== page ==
Journal of Sports Science and Medicine
Journal of Sports Science and Medicine
ISSN: 1303 - 2968   
Ios-APP Journal of Sports Science and Medicine
Androit-APP Journal of Sports Science and Medicine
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©Journal of Sports Science and Medicine (2020) 19, 637 - 644

Research article
Kinematic Comparisons of the Shakehand and Penhold Grips in Table Tennis Forehand and Backhand Strokes when Returning Topspin and Backspin Balls
Rui Xia1, Boyi Dai2, Weijie Fu3, Nan Gu4, Yigang Wu5, 
Author Information
1 School of Physical Education and Training, Shanghai University of Sport, Shanghai 200438, China
2 Division of Kinesiology and Health, University of Wyoming, Laramie, WY, USA
3 School of Kinesiology, Shanghai University of Sport, Shanghai 200438, China
4 China Table Tennis College, Shanghai University of Sport, Shanghai 200438, China
5 School of International Education, Shanghai University of Sport, Shanghai 200438, China

Yigang Wu
‚úČ School of International Education, Shanghai University of Sport, Shanghai 200438, China
Email: wuyigan08@sus.edu.cn
Publish Date
Received: 26-11-2019
Accepted: 13-08-2020
Published (online): 01-12-2020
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ABSTRACT

Identifying the factors associated with table tennis performance may provide training information for competitive athletes and guide the general population for active participation. The purpose was to compare the joint, racket, and ball kinematics between the shakehand and penhold grips in table tennis forehand and backhand strokes when returning topspin and backspin balls in advanced male players. Nine penhold-grip players and 18 matched shakehand-grip players performed forehand and backhand strokes when returning topspin and backspin balls using their habitual grip styles, while the kinematics of the trunk, upper extremities, racket, and ball were collected. Racket angles were calculated as the relative motion of the racket to the forearm. For the forehand strokes, no significant differences were observed for ball or racket velocities between the two grips. The shakehand grip tended to demonstrate greater shoulder external rotation angles compared to the penhold grip. The shakehand grip resulted in racket flexion angular velocity compared to racket extension velocity for the penhold grip. For the backhand strokes, greater ball and racket velocities were observed for the shakehand grip. The shakehand grip generally demonstrated decreased final trunk left rotation angles, increased trunk right rotation angular velocities, decreased final shoulder abduction angles, increased shoulder adduction angular velocities, and increased forearm supination angular velocities. The two grips demonstrated similar peak racket and ball velocities but different shoulder rotation range of motion and racket motion in forehand strokes. The penhold grips resulted in decreased peak racket and ball velocities in backhand strokes, likely due to its decreased shoulder, elbow, and forearm motion and less aligned longitudinal axes between the racket and forearm. These findings may help understand the dominance of the shakehand grip over the penhold grip in elite athletes and provide information for grip selection, technique improvements, and exercise training.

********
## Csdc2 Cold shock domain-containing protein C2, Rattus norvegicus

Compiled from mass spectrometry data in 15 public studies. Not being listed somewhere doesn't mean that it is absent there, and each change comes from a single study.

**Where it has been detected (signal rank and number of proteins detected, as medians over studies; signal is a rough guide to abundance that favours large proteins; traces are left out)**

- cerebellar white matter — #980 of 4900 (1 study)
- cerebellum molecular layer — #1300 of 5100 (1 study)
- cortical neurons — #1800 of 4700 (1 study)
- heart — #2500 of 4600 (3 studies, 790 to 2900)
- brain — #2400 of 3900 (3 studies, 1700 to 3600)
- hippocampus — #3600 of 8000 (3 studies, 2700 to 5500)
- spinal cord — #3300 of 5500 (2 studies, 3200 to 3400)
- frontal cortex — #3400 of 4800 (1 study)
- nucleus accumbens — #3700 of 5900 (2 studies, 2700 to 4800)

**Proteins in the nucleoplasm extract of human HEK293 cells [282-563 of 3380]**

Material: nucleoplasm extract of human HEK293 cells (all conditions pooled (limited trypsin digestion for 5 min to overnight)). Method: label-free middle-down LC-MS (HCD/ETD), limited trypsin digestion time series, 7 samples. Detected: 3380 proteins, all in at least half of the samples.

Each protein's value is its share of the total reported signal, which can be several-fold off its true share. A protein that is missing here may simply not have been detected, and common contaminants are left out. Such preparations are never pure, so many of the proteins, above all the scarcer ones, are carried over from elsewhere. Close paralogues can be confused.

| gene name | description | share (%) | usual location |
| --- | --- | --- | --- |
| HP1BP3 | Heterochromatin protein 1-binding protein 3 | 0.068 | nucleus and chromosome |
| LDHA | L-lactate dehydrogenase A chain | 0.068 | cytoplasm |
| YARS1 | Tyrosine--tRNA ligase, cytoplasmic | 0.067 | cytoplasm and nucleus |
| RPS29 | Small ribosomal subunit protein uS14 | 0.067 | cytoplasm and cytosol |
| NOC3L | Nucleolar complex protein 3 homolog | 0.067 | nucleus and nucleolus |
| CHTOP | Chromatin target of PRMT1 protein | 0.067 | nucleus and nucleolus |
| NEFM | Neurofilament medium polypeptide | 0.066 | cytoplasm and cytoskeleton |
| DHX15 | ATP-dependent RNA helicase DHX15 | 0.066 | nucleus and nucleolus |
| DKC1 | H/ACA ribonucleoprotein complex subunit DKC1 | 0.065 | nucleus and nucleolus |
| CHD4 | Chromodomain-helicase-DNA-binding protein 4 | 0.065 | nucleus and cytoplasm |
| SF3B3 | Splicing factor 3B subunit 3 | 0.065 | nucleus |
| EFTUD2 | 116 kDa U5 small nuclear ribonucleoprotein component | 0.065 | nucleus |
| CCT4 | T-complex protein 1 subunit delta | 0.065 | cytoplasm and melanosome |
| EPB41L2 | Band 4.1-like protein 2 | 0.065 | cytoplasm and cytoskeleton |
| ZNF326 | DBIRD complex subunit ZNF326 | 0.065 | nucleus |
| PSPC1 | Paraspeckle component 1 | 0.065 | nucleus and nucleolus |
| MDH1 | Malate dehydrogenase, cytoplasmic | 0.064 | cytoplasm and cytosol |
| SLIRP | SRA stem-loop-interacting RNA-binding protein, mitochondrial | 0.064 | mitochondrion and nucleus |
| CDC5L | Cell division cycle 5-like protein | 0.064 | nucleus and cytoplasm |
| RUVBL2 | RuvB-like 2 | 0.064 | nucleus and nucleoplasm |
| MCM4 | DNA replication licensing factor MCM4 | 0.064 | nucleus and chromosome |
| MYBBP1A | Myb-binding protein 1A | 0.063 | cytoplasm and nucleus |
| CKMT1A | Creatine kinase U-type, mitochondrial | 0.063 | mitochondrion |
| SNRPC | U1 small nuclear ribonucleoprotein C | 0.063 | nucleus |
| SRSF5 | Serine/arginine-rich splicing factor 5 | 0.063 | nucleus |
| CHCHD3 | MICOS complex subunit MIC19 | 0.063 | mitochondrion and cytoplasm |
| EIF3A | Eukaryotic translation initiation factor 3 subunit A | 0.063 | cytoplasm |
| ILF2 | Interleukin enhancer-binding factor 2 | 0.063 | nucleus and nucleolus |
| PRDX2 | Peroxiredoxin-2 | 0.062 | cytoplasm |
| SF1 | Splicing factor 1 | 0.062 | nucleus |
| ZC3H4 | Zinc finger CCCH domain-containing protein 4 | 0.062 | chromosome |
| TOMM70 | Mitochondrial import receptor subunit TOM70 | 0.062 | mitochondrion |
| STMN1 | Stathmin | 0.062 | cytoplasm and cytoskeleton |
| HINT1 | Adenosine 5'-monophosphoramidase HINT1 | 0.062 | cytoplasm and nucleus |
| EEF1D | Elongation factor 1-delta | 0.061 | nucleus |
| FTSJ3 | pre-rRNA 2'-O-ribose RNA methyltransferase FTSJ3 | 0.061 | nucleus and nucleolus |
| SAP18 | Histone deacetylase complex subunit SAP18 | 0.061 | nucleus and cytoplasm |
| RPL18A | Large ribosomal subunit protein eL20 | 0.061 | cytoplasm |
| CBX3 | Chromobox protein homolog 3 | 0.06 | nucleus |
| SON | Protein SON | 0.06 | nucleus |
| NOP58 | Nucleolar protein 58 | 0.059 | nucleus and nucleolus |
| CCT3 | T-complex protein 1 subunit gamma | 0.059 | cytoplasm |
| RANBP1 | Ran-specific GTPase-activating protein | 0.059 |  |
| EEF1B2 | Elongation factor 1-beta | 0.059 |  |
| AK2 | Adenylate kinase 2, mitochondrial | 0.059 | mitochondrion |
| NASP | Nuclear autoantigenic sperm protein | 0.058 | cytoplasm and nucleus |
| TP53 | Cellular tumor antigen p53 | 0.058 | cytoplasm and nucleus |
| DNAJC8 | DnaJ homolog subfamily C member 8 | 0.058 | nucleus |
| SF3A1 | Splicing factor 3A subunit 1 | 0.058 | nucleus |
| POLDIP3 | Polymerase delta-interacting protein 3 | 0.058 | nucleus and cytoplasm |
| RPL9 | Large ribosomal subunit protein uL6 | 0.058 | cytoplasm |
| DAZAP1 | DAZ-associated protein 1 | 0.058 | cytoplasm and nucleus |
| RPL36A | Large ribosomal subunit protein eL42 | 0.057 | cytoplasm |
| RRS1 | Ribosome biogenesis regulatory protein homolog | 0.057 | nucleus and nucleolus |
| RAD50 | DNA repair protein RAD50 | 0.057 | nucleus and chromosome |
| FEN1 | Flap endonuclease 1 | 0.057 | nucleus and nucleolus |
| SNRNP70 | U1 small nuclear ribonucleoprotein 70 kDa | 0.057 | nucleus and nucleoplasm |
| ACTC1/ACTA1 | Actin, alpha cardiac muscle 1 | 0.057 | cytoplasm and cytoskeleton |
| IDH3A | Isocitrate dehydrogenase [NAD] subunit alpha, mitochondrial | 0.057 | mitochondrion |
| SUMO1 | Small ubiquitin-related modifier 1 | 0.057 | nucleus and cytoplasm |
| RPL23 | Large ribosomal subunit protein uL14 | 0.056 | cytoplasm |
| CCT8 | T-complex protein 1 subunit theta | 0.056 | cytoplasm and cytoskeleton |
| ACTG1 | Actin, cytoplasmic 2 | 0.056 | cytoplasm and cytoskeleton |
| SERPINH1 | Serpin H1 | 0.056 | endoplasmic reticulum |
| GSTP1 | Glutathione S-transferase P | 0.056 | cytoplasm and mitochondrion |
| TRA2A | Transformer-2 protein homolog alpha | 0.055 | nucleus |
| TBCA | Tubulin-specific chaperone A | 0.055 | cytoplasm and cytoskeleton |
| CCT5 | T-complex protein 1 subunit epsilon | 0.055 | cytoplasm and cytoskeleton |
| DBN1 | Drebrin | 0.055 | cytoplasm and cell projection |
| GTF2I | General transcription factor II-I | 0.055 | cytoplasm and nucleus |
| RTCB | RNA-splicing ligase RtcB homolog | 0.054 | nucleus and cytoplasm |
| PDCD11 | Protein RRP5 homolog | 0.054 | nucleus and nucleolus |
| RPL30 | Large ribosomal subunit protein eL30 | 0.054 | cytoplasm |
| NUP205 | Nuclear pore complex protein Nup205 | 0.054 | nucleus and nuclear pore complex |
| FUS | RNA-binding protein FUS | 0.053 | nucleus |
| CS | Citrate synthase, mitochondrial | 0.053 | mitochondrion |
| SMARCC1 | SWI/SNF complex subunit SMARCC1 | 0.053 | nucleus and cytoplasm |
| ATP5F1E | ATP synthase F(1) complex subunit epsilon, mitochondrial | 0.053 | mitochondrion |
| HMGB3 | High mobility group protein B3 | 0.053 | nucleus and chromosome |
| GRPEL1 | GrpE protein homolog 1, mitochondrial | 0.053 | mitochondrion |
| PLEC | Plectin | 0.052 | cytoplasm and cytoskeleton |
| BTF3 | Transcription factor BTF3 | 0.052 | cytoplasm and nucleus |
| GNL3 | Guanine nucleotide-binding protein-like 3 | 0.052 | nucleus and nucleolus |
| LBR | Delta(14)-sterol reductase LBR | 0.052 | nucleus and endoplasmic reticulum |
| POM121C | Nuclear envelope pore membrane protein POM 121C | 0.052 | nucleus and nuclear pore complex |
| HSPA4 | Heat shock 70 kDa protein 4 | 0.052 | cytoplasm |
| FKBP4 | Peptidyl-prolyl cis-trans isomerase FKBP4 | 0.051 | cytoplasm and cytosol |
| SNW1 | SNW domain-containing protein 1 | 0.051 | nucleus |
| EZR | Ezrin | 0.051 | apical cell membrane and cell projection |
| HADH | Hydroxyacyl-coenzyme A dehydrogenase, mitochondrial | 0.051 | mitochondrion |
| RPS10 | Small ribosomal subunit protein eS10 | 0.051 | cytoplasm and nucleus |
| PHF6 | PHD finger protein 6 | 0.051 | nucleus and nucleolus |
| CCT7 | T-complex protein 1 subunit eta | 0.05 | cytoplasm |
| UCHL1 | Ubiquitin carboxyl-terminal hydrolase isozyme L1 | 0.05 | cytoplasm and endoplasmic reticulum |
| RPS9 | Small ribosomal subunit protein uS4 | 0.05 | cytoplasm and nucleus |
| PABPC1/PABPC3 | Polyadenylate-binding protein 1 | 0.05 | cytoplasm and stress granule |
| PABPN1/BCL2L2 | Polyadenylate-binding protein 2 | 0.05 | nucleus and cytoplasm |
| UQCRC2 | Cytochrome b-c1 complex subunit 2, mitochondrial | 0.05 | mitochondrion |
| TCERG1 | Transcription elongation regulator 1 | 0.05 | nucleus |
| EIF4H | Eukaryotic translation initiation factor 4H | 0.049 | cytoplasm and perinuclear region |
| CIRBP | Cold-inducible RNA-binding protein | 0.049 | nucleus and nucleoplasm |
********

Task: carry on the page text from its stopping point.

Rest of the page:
Key words: Ping-pong, biomechanics, motion, performance, techniques


           Key Points
  • The shakehand and penhold grips demonstrated similar peak racket and ball velocities but different shoulder and racket motion in relation to the forearm in forehand strokes.
  • The penhold grips resulted in decreased peak racket and ball velocities compared to the shakehand grip in backhand strokes.
  • For backhand strokes, the penhold had decreased shoulder, elbow, and forearm motion as well as less aligned longitudinal axes between the racket and forearm, which might result in the decreased racket velocities.
  • The findings may help understand the dominance of the shakehand grip over the penhold grip in elite athletes.
  • Advanced players and beginners may consider these findings for grip selection, technique improvements, and exercise training.
 
 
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